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Most dynamic real estate markets in the world – Singapore ranks at #9

by • January 28, 2020 • Research and AnalysisComments (0)205

Singapore ranks at number 9 for the most dynamic real estate markets in the world. The listing for Singapore, as being among the most dynamic real estate market in the world is made in JLL’s City Momentum Index.

According to the City Momentum Index, which is now in it’s seventh year, the most dynamic real estate markets in the world are:

most dynamic real estate

The report said that Singapore was ranked as the 9th most dynamic real estate market in the world “due to a combination of healthy office rental growth and heightened real estate investment. Surging tourism levels are boosting the hotel sector.”

Reflecting the vigour of the tech sector, three U.S. cities –Silicon Valley (1st), Boston (4th) and Austin (6th) – appear in the Top 10 for Real Estate Momentum, with Charlotte sitting just outside the top group. They all saw double-digit growth in prime office rents in 2019, highlighting the strength of demand from companies coveting access to
highly skilled labour markets.

Two German cities – Frankfurt (2nd) and Berlin (3rd) – are among the top 3 cities among the most dynamic real estate markets in the world, underpinned by strong corporate occupier and investor demand. In Berlin’s case, this was signified by record cross-border investment activity in 2019.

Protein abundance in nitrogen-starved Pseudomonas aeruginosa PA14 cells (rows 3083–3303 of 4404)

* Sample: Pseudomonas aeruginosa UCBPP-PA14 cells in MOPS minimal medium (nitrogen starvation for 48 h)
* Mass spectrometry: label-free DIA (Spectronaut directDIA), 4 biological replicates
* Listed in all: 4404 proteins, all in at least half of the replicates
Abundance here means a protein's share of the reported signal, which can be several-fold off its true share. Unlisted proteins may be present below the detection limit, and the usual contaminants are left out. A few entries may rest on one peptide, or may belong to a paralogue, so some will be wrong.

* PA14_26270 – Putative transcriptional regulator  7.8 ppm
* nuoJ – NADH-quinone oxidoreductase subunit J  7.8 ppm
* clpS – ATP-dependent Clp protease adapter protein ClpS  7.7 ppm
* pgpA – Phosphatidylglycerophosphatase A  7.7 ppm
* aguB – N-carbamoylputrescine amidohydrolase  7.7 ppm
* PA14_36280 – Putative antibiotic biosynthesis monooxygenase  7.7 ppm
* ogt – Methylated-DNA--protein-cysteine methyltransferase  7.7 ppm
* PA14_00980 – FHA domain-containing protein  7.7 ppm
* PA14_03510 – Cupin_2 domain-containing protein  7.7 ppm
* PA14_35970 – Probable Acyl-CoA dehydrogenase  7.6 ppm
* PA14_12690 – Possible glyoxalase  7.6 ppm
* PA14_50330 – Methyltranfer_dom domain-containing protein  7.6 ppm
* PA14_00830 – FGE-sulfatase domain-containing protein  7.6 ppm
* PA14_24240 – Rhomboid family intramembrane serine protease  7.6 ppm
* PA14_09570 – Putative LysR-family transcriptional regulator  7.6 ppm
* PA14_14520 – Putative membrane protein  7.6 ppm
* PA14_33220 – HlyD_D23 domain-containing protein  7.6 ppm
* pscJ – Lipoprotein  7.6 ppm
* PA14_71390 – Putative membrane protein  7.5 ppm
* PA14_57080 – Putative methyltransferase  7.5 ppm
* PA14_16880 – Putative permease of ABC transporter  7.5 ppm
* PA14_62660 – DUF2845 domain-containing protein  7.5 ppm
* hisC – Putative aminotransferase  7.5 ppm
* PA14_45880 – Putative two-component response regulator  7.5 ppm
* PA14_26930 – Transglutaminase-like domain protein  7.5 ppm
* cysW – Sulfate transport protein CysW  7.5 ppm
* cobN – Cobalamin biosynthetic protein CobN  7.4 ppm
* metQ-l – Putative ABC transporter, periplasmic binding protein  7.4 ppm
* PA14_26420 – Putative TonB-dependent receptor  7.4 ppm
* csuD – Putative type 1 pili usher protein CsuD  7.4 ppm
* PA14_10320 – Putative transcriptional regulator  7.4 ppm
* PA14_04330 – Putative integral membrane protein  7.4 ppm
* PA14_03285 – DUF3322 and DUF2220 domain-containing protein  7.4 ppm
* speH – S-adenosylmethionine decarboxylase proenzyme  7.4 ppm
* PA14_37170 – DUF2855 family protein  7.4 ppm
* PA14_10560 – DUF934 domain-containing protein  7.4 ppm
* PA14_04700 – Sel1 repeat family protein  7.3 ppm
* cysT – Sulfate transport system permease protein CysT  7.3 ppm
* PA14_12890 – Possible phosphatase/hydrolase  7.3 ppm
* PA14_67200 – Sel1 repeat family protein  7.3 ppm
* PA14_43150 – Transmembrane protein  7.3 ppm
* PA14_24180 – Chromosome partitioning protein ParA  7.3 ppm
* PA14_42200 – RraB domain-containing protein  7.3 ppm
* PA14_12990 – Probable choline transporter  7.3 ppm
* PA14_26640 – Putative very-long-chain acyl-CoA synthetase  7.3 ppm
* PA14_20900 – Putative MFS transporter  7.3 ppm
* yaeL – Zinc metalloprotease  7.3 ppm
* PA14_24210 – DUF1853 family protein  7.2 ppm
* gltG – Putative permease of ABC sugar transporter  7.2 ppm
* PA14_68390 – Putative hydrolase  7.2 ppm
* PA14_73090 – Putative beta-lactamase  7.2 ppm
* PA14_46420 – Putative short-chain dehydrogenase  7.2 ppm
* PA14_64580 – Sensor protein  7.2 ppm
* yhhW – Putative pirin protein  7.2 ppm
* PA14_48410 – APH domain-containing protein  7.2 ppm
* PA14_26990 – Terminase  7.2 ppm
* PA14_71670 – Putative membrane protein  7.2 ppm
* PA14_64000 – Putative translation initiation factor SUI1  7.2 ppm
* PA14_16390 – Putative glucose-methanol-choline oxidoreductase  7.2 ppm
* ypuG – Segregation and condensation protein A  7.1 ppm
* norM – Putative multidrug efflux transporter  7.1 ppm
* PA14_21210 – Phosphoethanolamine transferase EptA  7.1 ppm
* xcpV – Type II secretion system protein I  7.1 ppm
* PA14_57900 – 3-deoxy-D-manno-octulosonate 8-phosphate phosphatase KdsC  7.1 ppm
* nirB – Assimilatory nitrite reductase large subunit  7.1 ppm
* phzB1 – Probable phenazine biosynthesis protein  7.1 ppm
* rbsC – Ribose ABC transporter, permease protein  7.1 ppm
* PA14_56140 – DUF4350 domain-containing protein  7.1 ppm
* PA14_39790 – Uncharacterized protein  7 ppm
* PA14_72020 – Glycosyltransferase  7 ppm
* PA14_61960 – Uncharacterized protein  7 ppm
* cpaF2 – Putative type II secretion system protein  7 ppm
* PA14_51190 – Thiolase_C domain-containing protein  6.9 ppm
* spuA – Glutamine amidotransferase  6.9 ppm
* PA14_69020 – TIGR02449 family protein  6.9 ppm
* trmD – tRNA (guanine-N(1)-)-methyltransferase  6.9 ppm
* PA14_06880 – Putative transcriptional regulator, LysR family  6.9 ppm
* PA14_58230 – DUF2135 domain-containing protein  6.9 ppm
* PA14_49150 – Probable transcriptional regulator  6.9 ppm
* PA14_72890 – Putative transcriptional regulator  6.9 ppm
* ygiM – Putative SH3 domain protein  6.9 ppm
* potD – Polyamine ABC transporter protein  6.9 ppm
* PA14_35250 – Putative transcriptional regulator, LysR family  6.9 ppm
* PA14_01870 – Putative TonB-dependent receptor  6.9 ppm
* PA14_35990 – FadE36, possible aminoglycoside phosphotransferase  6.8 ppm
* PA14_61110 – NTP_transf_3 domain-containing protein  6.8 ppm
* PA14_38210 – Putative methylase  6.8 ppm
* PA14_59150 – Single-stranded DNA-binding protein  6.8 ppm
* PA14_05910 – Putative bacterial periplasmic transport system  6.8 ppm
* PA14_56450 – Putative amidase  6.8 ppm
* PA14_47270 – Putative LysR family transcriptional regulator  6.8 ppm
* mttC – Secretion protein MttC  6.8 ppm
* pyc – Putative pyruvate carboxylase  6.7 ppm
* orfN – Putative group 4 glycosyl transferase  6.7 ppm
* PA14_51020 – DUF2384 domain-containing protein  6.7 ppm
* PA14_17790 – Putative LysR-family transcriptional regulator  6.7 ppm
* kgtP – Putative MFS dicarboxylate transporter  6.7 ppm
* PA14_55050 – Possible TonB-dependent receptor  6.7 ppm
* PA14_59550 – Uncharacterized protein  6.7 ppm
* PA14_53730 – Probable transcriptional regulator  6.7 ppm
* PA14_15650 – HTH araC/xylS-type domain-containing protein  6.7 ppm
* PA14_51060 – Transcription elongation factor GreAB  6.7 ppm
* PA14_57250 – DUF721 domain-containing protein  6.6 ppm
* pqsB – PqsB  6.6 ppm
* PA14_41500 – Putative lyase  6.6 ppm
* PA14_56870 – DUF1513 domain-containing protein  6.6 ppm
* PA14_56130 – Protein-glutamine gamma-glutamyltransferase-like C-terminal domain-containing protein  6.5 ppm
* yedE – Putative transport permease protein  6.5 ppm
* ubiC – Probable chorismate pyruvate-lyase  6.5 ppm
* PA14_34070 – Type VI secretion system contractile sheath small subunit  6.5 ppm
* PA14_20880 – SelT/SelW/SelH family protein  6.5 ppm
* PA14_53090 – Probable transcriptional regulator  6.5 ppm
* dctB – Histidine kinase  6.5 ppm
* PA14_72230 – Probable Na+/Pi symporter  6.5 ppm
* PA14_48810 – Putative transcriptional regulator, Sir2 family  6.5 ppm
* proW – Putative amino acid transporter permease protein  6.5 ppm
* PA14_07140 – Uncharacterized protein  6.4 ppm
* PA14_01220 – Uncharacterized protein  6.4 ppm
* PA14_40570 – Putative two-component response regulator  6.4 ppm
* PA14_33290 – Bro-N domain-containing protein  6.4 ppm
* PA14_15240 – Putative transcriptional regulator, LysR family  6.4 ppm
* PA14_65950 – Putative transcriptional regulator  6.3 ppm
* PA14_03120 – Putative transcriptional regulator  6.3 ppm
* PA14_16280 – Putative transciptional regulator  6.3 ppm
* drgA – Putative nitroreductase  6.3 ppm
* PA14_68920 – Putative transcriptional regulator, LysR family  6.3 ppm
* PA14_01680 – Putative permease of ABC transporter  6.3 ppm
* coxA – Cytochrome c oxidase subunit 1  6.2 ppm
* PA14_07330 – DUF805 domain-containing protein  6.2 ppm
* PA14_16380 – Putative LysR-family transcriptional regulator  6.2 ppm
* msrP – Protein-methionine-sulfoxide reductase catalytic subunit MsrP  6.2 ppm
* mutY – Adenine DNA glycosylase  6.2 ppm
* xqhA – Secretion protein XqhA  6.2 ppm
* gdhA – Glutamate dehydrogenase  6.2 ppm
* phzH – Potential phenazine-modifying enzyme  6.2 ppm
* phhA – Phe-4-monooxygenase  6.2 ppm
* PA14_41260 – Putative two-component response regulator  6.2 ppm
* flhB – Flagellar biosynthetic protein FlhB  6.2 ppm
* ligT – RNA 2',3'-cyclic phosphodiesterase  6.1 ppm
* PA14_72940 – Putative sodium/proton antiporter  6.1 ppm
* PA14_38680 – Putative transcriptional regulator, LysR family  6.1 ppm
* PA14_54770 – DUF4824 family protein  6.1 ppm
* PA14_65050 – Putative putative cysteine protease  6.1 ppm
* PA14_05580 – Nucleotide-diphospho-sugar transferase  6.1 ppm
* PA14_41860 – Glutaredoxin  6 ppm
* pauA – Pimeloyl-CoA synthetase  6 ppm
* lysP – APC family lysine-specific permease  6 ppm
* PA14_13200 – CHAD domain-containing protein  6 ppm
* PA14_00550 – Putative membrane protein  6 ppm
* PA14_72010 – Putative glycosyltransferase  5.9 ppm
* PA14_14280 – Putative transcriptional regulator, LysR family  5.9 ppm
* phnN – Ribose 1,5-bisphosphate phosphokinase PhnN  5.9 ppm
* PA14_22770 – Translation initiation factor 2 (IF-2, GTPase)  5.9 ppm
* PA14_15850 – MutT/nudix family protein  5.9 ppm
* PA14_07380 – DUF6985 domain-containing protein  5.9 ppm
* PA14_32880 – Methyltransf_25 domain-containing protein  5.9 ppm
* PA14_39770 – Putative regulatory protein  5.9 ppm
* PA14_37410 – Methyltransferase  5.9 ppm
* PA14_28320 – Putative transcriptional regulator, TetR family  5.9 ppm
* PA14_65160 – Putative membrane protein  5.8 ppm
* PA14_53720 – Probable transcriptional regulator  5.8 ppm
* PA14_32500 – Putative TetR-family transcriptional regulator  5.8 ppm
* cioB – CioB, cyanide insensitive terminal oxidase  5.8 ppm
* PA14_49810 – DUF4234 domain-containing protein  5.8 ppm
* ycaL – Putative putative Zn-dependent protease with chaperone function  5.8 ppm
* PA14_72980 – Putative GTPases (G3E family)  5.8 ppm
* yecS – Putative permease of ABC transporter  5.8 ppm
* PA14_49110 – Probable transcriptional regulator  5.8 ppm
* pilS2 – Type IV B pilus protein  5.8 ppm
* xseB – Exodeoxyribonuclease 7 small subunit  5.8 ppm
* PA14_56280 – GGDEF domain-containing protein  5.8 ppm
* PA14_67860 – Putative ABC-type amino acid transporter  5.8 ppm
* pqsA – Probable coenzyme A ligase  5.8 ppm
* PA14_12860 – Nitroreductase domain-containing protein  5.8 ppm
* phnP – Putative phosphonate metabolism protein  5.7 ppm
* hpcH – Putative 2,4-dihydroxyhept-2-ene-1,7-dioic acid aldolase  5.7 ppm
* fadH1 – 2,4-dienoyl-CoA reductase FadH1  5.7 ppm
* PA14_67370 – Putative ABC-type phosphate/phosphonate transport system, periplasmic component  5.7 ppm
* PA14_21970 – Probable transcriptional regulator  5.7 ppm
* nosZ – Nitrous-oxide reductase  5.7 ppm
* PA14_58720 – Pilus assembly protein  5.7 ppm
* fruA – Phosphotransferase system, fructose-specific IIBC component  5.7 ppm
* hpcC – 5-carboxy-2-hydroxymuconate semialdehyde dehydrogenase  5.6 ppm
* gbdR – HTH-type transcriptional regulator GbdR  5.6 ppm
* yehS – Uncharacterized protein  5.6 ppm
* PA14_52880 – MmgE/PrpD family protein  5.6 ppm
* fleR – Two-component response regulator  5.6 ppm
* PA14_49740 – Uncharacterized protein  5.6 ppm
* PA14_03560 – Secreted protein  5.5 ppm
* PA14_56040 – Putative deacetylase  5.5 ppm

Europe is further represented in the Top 10 by Helsinki (5th) and Warsaw (10th), which have both experienced heightened investor activity and offer relatively affordable options for corporate occupiers.

Having headed last year’s ranking for Real Estate Momentum, Osaka is set to maintain its dynamism into 2020 as one of the most buoyant commercial real estate markets globally. It is benefiting from a global trend of investors increasingly targeting secondary cities in mature and transparent markets. Osaka’s profile received a boost last year as it played host to the 2019 G20 summit, while further buzz is expected to build ahead of the World Expo, which the city will hold in 2025.

The inclusion of Jeddah (8th) among the most dynamic real estate markets in the world owes much to the hospitality sector, which is set to enjoy sustained growth off the back of increased tourism and further investments in the entertainment sector.